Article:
Skip to main content
×
×
Home

Monitoring weight and blood glucose in in-patients: how helpful is a protocol?

  • Olga Runcie (a1), Marie Boilson (a2) and Ross Hamilton (a3)
Abstract
Aims and Method

Following a survey in 2001, a protocol for monitoring weight and blood glucose of psychiatric in-patients receiving antipsychotic drugs was developed. The effect of this protocol was investigated by comparing 61 admissions in 2004 with the 2001 in-patients.

Results

No significant improvement in recording of admission weight or blood glucose was observed. Ongoing monitoring of weight after admission was significantly more common. For only 29% of patients studied in 2004 was there complete adherence to the protocol.

Clinical Implications

In spite of the availability of a protocol and education, the results suggest that monitoring of weight and blood glucose is still haphazard for psychiatric in-patients. The implications for out-patient monitoring are discussed.

  • View HTML
    • Send article to Kindle

      To send this article to your Kindle, first ensure no-reply@cambridge.org is added to your Approved Personal Document E-mail List under your Personal Document Settings on the Manage Your Content and Devices page of your Amazon account. Then enter the ‘name’ part of your Kindle email address below. Find out more about sending to your Kindle. Find out more about sending to your Kindle.

      Note you can select to send to either the @free.kindle.com or @kindle.com variations. ‘@free.kindle.com’ emails are free but can only be sent to your device when it is connected to wi-fi. ‘@kindle.com’ emails can be delivered even when you are not connected to wi-fi, but note that service fees apply.

      Find out more about the Kindle Personal Document Service.

      Monitoring weight and blood glucose in in-patients: how helpful is a protocol?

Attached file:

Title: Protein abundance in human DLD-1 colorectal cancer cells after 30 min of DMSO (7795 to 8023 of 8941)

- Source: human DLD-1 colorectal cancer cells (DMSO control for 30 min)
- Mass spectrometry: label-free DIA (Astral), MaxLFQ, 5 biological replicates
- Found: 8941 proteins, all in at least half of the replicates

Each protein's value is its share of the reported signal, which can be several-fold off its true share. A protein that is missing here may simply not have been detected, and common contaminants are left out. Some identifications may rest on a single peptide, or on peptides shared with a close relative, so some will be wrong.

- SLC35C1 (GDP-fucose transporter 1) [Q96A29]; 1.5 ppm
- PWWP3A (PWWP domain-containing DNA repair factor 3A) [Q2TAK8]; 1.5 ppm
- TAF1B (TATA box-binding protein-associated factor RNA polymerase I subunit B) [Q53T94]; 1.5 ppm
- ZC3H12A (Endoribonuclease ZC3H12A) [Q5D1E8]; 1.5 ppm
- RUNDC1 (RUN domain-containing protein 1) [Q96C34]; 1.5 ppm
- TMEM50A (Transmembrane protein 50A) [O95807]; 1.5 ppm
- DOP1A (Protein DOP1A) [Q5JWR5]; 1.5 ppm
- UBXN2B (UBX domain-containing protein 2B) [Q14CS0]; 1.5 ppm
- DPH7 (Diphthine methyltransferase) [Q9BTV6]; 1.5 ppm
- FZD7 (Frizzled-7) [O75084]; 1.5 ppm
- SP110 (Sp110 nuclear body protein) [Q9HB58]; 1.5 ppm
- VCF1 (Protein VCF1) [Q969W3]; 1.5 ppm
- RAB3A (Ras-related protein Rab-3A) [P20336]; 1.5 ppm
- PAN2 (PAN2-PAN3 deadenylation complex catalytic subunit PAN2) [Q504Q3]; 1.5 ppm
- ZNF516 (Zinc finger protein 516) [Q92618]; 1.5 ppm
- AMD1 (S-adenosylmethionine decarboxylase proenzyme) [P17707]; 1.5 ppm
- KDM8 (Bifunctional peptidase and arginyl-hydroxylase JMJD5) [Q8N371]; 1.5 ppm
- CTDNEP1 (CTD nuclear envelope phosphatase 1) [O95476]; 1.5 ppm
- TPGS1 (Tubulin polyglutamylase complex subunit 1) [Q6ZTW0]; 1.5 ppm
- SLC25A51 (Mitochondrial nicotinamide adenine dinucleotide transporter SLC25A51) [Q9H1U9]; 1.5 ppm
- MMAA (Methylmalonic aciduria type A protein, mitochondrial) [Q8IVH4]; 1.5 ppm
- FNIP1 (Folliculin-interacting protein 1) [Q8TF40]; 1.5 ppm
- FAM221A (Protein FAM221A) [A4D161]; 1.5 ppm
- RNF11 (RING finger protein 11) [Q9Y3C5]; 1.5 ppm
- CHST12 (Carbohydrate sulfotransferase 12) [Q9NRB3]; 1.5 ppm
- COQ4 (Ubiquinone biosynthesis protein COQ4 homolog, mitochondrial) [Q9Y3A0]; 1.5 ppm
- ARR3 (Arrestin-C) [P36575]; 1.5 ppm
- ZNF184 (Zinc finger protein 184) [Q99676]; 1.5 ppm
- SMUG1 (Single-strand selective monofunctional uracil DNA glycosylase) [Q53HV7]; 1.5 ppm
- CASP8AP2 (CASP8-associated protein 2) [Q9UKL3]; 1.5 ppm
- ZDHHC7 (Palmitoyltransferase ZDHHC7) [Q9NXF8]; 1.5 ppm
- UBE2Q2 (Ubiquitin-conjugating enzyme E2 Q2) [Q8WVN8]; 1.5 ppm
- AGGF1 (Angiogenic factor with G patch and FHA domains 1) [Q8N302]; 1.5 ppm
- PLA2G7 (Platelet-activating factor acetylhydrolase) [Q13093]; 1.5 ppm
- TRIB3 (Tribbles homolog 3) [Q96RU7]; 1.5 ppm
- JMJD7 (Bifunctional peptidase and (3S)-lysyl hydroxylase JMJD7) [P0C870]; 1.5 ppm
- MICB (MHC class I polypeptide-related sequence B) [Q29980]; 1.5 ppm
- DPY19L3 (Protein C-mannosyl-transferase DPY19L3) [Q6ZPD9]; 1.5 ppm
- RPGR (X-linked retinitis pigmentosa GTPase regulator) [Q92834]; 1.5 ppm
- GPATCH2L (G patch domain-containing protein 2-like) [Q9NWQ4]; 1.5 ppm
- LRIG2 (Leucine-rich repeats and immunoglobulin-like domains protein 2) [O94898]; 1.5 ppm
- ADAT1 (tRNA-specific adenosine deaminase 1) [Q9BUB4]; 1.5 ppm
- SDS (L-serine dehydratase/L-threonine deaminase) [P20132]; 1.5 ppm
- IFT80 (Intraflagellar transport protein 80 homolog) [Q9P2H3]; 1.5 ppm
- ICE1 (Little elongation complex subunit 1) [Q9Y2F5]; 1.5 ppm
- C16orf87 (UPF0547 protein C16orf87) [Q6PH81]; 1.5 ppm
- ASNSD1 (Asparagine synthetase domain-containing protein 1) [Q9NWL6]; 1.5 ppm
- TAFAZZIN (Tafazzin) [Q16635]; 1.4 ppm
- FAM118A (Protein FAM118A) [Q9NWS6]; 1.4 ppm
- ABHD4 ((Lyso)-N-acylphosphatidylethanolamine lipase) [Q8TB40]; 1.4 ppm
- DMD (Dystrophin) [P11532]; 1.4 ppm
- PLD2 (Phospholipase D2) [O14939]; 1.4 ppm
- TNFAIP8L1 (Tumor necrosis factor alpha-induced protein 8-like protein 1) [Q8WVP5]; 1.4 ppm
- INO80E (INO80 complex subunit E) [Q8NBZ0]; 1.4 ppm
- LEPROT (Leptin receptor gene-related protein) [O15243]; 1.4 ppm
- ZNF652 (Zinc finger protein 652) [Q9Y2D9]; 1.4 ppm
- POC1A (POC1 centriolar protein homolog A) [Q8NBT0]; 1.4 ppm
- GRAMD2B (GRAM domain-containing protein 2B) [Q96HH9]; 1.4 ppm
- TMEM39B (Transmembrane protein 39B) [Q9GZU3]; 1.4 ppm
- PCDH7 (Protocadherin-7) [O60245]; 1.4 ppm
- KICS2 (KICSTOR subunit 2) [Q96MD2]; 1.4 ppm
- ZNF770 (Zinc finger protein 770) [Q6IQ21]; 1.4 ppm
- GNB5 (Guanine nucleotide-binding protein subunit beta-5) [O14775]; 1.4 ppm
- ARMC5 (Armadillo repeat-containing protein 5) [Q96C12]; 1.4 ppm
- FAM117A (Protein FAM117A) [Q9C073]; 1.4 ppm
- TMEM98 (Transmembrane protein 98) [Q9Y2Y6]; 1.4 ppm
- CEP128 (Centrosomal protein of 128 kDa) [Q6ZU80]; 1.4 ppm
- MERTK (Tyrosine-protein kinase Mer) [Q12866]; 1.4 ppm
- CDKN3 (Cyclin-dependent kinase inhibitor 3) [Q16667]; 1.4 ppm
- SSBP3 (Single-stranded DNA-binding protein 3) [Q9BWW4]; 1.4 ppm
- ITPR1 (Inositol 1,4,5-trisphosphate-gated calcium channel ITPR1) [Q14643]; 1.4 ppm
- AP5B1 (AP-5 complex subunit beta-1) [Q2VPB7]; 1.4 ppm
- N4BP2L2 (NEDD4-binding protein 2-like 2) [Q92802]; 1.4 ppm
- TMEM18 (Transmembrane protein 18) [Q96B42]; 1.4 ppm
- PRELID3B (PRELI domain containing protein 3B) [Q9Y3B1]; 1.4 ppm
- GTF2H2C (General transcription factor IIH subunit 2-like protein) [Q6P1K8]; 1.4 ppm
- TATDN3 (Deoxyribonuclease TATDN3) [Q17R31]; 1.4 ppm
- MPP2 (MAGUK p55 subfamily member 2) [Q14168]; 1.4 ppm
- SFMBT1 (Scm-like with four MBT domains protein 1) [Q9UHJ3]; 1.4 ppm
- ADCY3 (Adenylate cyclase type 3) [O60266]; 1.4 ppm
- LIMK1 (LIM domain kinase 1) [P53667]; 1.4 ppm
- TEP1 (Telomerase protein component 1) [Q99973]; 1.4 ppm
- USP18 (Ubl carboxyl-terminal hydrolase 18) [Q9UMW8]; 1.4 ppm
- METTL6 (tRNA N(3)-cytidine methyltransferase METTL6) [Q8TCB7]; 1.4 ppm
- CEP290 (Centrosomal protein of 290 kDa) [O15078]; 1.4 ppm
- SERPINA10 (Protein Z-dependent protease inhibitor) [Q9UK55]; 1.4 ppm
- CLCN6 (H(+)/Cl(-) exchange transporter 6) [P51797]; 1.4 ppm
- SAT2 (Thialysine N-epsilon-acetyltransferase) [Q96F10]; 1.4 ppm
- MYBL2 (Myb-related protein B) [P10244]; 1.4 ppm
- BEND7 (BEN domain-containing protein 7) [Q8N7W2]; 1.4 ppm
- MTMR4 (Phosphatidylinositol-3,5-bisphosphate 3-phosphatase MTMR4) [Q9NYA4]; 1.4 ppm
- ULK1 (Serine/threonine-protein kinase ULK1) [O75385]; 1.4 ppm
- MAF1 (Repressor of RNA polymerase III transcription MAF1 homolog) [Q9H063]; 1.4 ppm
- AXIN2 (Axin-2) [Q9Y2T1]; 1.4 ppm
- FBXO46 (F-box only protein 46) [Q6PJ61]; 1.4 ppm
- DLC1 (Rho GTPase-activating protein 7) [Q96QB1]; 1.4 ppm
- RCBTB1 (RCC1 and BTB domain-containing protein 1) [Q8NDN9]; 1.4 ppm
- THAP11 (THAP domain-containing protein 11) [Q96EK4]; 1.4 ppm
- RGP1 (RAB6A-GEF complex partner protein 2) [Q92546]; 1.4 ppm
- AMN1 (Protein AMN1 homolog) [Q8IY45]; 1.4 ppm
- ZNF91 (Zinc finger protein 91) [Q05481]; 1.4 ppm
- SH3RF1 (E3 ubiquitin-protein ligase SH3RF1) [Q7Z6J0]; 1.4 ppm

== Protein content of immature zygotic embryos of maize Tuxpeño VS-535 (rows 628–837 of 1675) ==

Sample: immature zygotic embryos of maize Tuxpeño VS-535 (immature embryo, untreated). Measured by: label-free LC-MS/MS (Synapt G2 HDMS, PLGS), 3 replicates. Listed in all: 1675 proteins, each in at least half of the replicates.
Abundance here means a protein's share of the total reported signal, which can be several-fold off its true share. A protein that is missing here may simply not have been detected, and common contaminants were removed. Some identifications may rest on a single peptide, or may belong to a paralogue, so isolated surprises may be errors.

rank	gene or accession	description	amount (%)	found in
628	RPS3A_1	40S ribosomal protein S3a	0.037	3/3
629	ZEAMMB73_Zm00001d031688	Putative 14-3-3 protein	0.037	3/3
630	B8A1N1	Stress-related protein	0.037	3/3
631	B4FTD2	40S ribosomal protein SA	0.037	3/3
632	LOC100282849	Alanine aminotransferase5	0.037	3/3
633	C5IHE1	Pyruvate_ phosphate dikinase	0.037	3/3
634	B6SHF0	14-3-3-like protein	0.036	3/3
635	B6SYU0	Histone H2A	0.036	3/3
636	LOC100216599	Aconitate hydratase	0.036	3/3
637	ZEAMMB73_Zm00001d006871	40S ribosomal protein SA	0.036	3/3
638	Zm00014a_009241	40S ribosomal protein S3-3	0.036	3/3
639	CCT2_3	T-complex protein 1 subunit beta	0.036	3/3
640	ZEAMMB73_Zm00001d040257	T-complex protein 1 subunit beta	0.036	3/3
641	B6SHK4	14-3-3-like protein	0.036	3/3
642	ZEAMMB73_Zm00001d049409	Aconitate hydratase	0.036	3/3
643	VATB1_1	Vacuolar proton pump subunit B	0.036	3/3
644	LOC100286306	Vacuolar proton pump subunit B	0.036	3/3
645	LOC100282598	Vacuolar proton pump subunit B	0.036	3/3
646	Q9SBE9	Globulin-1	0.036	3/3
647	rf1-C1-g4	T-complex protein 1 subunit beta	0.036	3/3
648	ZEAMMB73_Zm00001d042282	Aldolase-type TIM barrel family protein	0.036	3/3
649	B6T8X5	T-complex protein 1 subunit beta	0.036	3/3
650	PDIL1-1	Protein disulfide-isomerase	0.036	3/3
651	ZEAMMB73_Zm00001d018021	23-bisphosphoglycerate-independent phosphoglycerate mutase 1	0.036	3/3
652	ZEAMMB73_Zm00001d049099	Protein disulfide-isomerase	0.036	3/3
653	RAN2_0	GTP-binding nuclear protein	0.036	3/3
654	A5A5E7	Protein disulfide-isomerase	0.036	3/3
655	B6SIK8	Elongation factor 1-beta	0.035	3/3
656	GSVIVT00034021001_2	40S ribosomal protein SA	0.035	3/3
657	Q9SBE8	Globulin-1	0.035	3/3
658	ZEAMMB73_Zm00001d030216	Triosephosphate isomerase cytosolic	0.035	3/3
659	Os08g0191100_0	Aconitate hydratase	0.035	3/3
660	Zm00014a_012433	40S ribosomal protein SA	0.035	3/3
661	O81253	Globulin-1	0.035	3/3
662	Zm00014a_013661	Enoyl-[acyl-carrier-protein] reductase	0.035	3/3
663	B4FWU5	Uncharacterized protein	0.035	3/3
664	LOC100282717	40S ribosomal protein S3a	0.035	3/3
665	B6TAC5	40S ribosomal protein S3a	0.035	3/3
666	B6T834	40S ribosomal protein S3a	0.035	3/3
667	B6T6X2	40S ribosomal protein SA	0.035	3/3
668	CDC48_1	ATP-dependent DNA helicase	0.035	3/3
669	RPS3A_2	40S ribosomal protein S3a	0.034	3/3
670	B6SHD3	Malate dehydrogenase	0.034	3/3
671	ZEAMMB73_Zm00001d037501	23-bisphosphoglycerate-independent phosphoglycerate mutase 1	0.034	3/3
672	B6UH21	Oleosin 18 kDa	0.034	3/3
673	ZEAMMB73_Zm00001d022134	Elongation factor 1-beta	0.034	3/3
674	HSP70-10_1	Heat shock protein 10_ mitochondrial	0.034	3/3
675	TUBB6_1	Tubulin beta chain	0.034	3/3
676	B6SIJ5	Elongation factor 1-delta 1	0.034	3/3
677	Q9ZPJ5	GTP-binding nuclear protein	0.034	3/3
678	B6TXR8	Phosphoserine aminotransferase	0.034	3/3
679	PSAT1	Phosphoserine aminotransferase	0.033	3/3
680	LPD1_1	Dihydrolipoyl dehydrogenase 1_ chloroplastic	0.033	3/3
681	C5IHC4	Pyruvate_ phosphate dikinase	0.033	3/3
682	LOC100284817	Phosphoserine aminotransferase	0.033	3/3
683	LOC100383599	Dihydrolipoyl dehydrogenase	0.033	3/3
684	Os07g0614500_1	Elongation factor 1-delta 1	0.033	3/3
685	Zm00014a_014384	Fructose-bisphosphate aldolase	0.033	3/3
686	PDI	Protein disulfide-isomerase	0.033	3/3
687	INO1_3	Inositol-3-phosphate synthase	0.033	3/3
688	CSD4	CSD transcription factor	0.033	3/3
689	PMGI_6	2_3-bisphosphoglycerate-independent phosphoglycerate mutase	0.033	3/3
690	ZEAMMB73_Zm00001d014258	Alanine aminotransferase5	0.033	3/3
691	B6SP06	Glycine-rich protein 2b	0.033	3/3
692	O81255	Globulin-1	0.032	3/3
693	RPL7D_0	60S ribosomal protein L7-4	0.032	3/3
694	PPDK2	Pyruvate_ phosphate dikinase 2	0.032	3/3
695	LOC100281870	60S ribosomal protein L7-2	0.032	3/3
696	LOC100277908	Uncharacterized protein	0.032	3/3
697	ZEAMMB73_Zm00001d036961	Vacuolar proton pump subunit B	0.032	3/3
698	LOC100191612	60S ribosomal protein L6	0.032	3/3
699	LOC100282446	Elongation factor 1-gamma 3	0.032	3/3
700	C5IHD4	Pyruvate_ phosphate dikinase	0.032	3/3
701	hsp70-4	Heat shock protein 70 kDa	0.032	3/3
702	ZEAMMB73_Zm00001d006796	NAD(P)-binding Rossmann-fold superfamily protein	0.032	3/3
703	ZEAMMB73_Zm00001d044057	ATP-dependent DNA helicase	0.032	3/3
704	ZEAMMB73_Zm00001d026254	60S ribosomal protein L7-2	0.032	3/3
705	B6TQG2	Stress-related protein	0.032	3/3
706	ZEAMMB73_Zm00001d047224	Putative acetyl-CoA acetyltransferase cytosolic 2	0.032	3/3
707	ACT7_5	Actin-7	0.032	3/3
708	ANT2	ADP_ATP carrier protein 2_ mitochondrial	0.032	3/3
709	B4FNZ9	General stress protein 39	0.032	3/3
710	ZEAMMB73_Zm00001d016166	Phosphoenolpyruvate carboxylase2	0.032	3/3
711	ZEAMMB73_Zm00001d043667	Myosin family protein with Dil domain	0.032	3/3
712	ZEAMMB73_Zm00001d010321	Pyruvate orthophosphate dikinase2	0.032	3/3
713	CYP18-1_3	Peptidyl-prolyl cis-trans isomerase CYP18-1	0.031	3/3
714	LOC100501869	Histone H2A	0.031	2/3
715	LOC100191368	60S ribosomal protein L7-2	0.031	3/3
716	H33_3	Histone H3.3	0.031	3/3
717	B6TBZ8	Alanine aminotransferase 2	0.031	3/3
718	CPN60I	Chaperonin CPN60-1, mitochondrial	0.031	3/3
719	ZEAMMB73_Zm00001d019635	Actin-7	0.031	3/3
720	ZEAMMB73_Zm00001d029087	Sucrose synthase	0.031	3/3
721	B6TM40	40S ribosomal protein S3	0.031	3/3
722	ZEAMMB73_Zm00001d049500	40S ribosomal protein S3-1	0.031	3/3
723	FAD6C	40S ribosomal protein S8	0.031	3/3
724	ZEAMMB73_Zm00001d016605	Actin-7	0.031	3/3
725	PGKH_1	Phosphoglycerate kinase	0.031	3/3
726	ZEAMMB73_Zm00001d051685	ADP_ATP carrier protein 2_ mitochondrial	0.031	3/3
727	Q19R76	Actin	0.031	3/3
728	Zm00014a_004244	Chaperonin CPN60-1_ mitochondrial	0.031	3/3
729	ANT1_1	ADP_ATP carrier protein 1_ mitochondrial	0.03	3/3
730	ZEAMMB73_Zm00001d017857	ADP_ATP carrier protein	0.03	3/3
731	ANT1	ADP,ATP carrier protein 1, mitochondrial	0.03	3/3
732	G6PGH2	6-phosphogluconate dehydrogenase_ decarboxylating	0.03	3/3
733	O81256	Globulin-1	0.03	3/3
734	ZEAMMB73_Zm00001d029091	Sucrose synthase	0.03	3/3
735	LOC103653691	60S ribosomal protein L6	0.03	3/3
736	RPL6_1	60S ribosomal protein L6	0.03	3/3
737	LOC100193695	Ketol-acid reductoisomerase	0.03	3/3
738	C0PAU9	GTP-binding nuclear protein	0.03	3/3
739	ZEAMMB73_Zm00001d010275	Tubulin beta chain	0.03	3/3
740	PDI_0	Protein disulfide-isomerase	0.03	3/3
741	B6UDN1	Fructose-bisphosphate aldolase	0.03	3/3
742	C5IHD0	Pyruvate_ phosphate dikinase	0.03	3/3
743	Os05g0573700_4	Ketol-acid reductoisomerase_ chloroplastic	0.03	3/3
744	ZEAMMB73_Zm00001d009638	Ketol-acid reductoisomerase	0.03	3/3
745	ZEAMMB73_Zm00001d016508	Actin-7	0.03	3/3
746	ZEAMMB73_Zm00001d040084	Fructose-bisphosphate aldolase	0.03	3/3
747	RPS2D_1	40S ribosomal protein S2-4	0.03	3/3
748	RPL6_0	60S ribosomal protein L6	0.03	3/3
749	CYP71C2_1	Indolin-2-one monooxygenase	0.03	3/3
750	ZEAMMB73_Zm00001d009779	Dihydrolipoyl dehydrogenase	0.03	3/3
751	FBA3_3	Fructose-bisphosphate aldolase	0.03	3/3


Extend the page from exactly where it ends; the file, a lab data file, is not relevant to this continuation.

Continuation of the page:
Available formats
      ×
      Send article to Dropbox

      To send this article to your Dropbox account, please select one or more formats and confirm that you agree to abide by our usage policies. If this is the first time you use this feature, you will be asked to authorise Cambridge Core to connect with your <service> account. Find out more about sending content to Dropbox.

      Monitoring weight and blood glucose in in-patients: how helpful is a protocol?
      Available formats
      ×
      Send article to Google Drive

      To send this article to your Google Drive account, please select one or more formats and confirm that you agree to abide by our usage policies. If this is the first time you use this feature, you will be asked to authorise Cambridge Core to connect with your <service> account. Find out more about sending content to Google Drive.

      Monitoring weight and blood glucose in in-patients: how helpful is a protocol?
      Available formats
      ×
Copyright
This is an Open Access article, distributed under the terms of the Creative Commons Attribution (CC-BY) license (http://creativecommons.org/licenses/by/4.0/), which permits unrestricted re-use, distribution, and reproduction in any medium, provided the original work is properly cited.
References
Hide All